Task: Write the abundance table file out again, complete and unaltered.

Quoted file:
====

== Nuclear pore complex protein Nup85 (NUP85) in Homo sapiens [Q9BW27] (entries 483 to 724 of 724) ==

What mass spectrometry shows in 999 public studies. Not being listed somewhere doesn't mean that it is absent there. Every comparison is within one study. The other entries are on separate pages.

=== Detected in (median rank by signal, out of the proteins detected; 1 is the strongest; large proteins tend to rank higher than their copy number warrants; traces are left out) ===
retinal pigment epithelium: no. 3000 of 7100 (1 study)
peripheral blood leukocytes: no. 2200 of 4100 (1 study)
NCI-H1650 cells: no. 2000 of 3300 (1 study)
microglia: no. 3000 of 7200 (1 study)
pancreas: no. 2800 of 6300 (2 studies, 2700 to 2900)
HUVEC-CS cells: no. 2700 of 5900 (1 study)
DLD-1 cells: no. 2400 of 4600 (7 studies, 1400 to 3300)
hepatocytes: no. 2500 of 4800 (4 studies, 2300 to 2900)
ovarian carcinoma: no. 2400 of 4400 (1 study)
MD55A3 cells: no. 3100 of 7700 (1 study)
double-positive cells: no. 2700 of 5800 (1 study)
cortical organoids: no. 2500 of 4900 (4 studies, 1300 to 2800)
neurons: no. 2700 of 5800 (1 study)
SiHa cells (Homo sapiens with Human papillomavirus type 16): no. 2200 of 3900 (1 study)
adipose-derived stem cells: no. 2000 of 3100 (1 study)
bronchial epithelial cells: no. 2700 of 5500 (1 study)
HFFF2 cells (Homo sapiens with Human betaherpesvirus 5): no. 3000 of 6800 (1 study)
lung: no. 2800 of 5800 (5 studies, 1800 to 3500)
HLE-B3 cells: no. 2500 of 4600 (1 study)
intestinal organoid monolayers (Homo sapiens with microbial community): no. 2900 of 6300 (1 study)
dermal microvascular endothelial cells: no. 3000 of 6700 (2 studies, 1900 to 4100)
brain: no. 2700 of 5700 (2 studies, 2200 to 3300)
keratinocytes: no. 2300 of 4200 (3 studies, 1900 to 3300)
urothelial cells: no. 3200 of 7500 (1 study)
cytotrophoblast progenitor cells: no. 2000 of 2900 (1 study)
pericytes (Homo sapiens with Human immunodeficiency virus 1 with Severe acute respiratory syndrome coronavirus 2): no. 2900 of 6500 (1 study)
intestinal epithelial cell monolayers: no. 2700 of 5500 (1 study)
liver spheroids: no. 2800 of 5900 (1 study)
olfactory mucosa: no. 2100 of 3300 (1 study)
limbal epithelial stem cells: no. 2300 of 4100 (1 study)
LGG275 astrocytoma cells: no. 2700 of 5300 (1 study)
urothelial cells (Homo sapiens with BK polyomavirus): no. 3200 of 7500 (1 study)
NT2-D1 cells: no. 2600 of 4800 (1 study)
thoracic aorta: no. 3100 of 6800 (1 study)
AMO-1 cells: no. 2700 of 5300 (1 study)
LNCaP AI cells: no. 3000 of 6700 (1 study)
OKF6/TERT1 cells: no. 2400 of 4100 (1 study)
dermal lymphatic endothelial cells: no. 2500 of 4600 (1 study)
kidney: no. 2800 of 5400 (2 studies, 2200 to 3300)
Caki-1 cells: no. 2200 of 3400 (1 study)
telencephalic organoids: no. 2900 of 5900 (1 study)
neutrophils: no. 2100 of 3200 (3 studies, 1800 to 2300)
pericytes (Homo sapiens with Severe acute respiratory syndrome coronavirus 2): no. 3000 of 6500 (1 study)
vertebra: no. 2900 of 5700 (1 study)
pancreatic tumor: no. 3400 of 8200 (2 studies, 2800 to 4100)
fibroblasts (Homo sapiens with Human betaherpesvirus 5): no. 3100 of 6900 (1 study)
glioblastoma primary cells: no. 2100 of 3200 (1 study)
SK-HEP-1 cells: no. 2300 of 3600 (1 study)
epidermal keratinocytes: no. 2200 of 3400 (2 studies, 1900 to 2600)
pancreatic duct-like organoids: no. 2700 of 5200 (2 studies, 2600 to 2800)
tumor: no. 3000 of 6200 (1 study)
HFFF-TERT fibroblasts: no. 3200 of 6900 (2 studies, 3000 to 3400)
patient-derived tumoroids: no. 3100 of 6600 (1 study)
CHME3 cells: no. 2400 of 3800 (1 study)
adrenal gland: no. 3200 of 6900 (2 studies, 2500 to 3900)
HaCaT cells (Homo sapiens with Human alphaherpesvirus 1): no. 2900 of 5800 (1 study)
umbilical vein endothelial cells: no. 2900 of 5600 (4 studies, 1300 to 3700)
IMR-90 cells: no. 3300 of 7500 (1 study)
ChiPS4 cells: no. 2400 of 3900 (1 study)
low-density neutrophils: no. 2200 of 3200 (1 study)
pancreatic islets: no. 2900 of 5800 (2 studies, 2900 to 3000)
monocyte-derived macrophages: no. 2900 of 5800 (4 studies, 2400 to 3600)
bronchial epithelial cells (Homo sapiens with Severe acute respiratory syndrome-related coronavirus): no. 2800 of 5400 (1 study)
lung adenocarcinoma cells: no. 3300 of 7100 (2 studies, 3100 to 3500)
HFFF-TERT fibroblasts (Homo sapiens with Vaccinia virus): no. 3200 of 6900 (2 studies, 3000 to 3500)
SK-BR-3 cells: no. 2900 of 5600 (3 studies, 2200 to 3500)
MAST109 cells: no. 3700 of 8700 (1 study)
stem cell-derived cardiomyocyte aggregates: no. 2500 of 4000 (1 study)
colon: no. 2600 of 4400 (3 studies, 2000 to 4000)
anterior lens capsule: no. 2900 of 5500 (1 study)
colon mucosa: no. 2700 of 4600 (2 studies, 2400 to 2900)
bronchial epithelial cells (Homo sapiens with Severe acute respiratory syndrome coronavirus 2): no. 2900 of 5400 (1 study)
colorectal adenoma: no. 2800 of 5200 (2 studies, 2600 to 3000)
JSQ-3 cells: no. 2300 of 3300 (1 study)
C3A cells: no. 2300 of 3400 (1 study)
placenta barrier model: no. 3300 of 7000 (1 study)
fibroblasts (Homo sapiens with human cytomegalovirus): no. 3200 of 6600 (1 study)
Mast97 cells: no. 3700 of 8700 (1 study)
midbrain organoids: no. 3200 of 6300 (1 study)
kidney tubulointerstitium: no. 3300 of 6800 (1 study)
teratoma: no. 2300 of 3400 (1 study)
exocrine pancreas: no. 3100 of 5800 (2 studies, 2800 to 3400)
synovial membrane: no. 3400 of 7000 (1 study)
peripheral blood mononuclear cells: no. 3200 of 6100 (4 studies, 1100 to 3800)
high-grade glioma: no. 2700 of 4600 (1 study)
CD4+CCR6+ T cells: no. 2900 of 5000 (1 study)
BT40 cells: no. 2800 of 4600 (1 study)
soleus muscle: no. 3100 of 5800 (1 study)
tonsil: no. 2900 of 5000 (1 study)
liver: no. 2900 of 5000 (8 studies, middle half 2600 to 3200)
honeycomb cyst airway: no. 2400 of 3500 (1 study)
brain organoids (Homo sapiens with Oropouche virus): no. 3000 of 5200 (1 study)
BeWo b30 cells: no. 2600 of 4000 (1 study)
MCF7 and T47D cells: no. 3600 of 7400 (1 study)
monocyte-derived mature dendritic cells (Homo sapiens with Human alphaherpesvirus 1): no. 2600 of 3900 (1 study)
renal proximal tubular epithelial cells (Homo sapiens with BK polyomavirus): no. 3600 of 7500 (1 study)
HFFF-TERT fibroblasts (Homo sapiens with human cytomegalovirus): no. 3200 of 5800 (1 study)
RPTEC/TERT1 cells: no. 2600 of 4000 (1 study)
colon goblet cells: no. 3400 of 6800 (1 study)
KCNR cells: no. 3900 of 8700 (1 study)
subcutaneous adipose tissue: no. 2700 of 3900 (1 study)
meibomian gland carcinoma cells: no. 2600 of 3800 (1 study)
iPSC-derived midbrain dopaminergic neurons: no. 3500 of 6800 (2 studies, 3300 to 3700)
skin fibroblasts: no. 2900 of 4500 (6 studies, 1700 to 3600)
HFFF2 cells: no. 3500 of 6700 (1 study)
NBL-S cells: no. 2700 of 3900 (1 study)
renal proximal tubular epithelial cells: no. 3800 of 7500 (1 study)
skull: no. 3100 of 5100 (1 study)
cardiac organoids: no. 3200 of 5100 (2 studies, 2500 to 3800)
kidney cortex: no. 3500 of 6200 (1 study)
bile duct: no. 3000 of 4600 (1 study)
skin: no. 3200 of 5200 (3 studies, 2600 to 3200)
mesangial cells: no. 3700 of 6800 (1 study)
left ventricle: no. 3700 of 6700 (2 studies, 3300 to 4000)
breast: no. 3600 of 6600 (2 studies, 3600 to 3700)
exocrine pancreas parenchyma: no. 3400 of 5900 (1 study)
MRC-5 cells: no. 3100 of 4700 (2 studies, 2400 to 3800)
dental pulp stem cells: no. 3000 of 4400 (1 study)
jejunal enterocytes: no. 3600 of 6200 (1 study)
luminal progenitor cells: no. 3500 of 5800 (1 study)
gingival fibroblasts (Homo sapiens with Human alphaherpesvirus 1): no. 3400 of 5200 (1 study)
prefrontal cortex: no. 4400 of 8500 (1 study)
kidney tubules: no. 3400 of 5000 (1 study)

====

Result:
== Nuclear pore complex protein Nup85 (NUP85) in Homo sapiens [Q9BW27] (entries 483 to 724 of 724) ==

What mass spectrometry shows in 999 public studies. Not being listed somewhere doesn't mean that it is absent there. Every comparison is within one study. The other entries are on separate pages.

=== Detected in (median rank by signal, out of the proteins detected; 1 is the strongest; large proteins tend to rank higher than their copy number warrants; traces are left out) ===
retinal pigment epithelium: no. 3000 of 7100 (1 study)
peripheral blood leukocytes: no. 2200 of 4100 (1 study)
NCI-H1650 cells: no. 2000 of 3300 (1 study)
microglia: no. 3000 of 7200 (1 study)
pancreas: no. 2800 of 6300 (2 studies, 2700 to 2900)
HUVEC-CS cells: no. 2700 of 5900 (1 study)
DLD-1 cells: no. 2400 of 4600 (7 studies, 1400 to 3300)
hepatocytes: no. 2500 of 4800 (4 studies, 2300 to 2900)
ovarian carcinoma: no. 2400 of 4400 (1 study)
MD55A3 cells: no. 3100 of 7700 (1 study)
double-positive cells: no. 2700 of 5800 (1 study)
cortical organoids: no. 2500 of 4900 (4 studies, 1300 to 2800)
neurons: no. 2700 of 5800 (1 study)
SiHa cells (Homo sapiens with Human papillomavirus type 16): no. 2200 of 3900 (1 study)
adipose-derived stem cells: no. 2000 of 3100 (1 study)
bronchial epithelial cells: no. 2700 of 5500 (1 study)
HFFF2 cells (Homo sapiens with Human betaherpesvirus 5): no. 3000 of 6800 (1 study)
lung: no. 2800 of 5800 (5 studies, 1800 to 3500)
HLE-B3 cells: no. 2500 of 4600 (1 study)
intestinal organoid monolayers (Homo sapiens with microbial community): no. 2900 of 6300 (1 study)
dermal microvascular endothelial cells: no. 3000 of 6700 (2 studies, 1900 to 4100)
brain: no. 2700 of 5700 (2 studies, 2200 to 3300)
keratinocytes: no. 2300 of 4200 (3 studies, 1900 to 3300)
urothelial cells: no. 3200 of 7500 (1 study)
cytotrophoblast progenitor cells: no. 2000 of 2900 (1 study)
pericytes (Homo sapiens with Human immunodeficiency virus 1 with Severe acute respiratory syndrome coronavirus 2): no. 2900 of 6500 (1 study)
intestinal epithelial cell monolayers: no. 2700 of 5500 (1 study)
liver spheroids: no. 2800 of 5900 (1 study)
olfactory mucosa: no. 2100 of 3300 (1 study)
limbal epithelial stem cells: no. 2300 of 4100 (1 study)
LGG275 astrocytoma cells: no. 2700 of 5300 (1 study)
urothelial cells (Homo sapiens with BK polyomavirus): no. 3200 of 7500 (1 study)
NT2-D1 cells: no. 2600 of 4800 (1 study)
thoracic aorta: no. 3100 of 6800 (1 study)
AMO-1 cells: no. 2700 of 5300 (1 study)
LNCaP AI cells: no. 3000 of 6700 (1 study)
OKF6/TERT1 cells: no. 2400 of 4100 (1 study)
dermal lymphatic endothelial cells: no. 2500 of 4600 (1 study)
kidney: no. 2800 of 5400 (2 studies, 2200 to 3300)
Caki-1 cells: no. 2200 of 3400 (1 study)
telencephalic organoids: no. 2900 of 5900 (1 study)
neutrophils: no. 2100 of 3200 (3 studies, 1800 to 2300)
pericytes (Homo sapiens with Severe acute respiratory syndrome coronavirus 2): no. 3000 of 6500 (1 study)
vertebra: no. 2900 of 5700 (1 study)
pancreatic tumor: no. 3400 of 8200 (2 studies, 2800 to 4100)
fibroblasts (Homo sapiens with Human betaherpesvirus 5): no. 3100 of 6900 (1 study)
glioblastoma primary cells: no. 2100 of 3200 (1 study)
SK-HEP-1 cells: no. 2300 of 3600 (1 study)
epidermal keratinocytes: no. 2200 of 3400 (2 studies, 1900 to 2600)
pancreatic duct-like organoids: no. 2700 of 5200 (2 studies, 2600 to 2800)
tumor: no. 3000 of 6200 (1 study)
HFFF-TERT fibroblasts: no. 3200 of 6900 (2 studies, 3000 to 3400)
patient-derived tumoroids: no. 3100 of 6600 (1 study)
CHME3 cells: no. 2400 of 3800 (1 study)
adrenal gland: no. 3200 of 6900 (2 studies, 2500 to 3900)
HaCaT cells (Homo sapiens with Human alphaherpesvirus 1): no. 2900 of 5800 (1 study)
umbilical vein endothelial cells: no. 2900 of 5600 (4 studies, 1300 to 3700)
IMR-90 cells: no. 3300 of 7500 (1 study)
ChiPS4 cells: no. 2400 of 3900 (1 study)
low-density neutrophils: no. 2200 of 3200 (1 study)
pancreatic islets: no. 2900 of 5800 (2 studies, 2900 to 3000)
monocyte-derived macrophages: no. 2900 of 5800 (4 studies, 2400 to 3600)
bronchial epithelial cells (Homo sapiens with Severe acute respiratory syndrome-related coronavirus): no. 2800 of 5400 (1 study)
lung adenocarcinoma cells: no. 3300 of 7100 (2 studies, 3100 to 3500)
HFFF-TERT fibroblasts (Homo sapiens with Vaccinia virus): no. 3200 of 6900 (2 studies, 3000 to 3500)
SK-BR-3 cells: no. 2900 of 5600 (3 studies, 2200 to 3500)
MAST109 cells: no. 3700 of 8700 (1 study)
stem cell-derived cardiomyocyte aggregates: no. 2500 of 4000 (1 study)
colon: no. 2600 of 4400 (3 studies, 2000 to 4000)
anterior lens capsule: no. 2900 of 5500 (1 study)
colon mucosa: no. 2700 of 4600 (2 studies, 2400 to 2900)
bronchial epithelial cells (Homo sapiens with Severe acute respiratory syndrome coronavirus 2): no. 2900 of 5400 (1 study)
colorectal adenoma: no. 2800 of 5200 (2 studies, 2600 to 3000)
JSQ-3 cells: no. 2300 of 3300 (1 study)
C3A cells: no. 2300 of 3400 (1 study)
placenta barrier model: no. 3300 of 7000 (1 study)
fibroblasts (Homo sapiens with human cytomegalovirus): no. 3200 of 6600 (1 study)
Mast97 cells: no. 3700 of 8700 (1 study)
midbrain organoids: no. 3200 of 6300 (1 study)
kidney tubulointerstitium: no. 3300 of 6800 (1 study)
teratoma: no. 2300 of 3400 (1 study)
exocrine pancreas: no. 3100 of 5800 (2 studies, 2800 to 3400)
synovial membrane: no. 3400 of 7000 (1 study)
peripheral blood mononuclear cells: no. 3200 of 6100 (4 studies, 1100 to 3800)
high-grade glioma: no. 2700 of 4600 (1 study)
CD4+CCR6+ T cells: no. 2900 of 5000 (1 study)
BT40 cells: no. 2800 of 4600 (1 study)
soleus muscle: no. 3100 of 5800 (1 study)
tonsil: no. 2900 of 5000 (1 study)
liver: no. 2900 of 5000 (8 studies, middle half 2600 to 3200)
honeycomb cyst airway: no. 2400 of 3500 (1 study)
brain organoids (Homo sapiens with Oropouche virus): no. 3000 of 5200 (1 study)
BeWo b30 cells: no. 2600 of 4000 (1 study)
MCF7 and T47D cells: no. 3600 of 7400 (1 study)
monocyte-derived mature dendritic cells (Homo sapiens with Human alphaherpesvirus 1): no. 2600 of 3900 (1 study)
renal proximal tubular epithelial cells (Homo sapiens with BK polyomavirus): no. 3600 of 7500 (1 study)
HFFF-TERT fibroblasts (Homo sapiens with human cytomegalovirus): no. 3200 of 5800 (1 study)
RPTEC/TERT1 cells: no. 2600 of 4000 (1 study)
colon goblet cells: no. 3400 of 6800 (1 study)
KCNR cells: no. 3900 of 8700 (1 study)
subcutaneous adipose tissue: no. 2700 of 3900 (1 study)
meibomian gland carcinoma cells: no. 2600 of 3800 (1 study)
iPSC-derived midbrain dopaminergic neurons: no. 3500 of 6800 (2 studies, 3300 to 3700)
skin fibroblasts: no. 2900 of 4500 (6 studies, 1700 to 3600)
HFFF2 cells: no. 3500 of 6700 (1 study)
NBL-S cells: no. 2700 of 3900 (1 study)
renal proximal tubular epithelial cells: no. 3800 of 7500 (1 study)
skull: no. 3100 of 5100 (1 study)
cardiac organoids: no. 3200 of 5100 (2 studies, 2500 to 3800)
kidney cortex: no. 3500 of 6200 (1 study)
bile duct: no. 3000 of 4600 (1 study)
skin: no. 3200 of 5200 (3 studies, 2600 to 3200)
mesangial cells: no. 3700 of 6800 (1 study)
left ventricle: no. 3700 of 6700 (2 studies, 3300 to 4000)
breast: no. 3600 of 6600 (2 studies, 3600 to 3700)
exocrine pancreas parenchyma: no. 3400 of 5900 (1 study)
MRC-5 cells: no. 3100 of 4700 (2 studies, 2400 to 3800)
dental pulp stem cells: no. 3000 of 4400 (1 study)
jejunal enterocytes: no. 3600 of 6200 (1 study)
luminal progenitor cells: no. 3500 of 5800 (1 study)
gingival fibroblasts (Homo sapiens with Human alphaherpesvirus 1): no. 3400 of 5200 (1 study)
prefrontal cortex: no. 4400 of 8500 (1 study)
kidney tubules: no. 3400 of 5000 (1 study)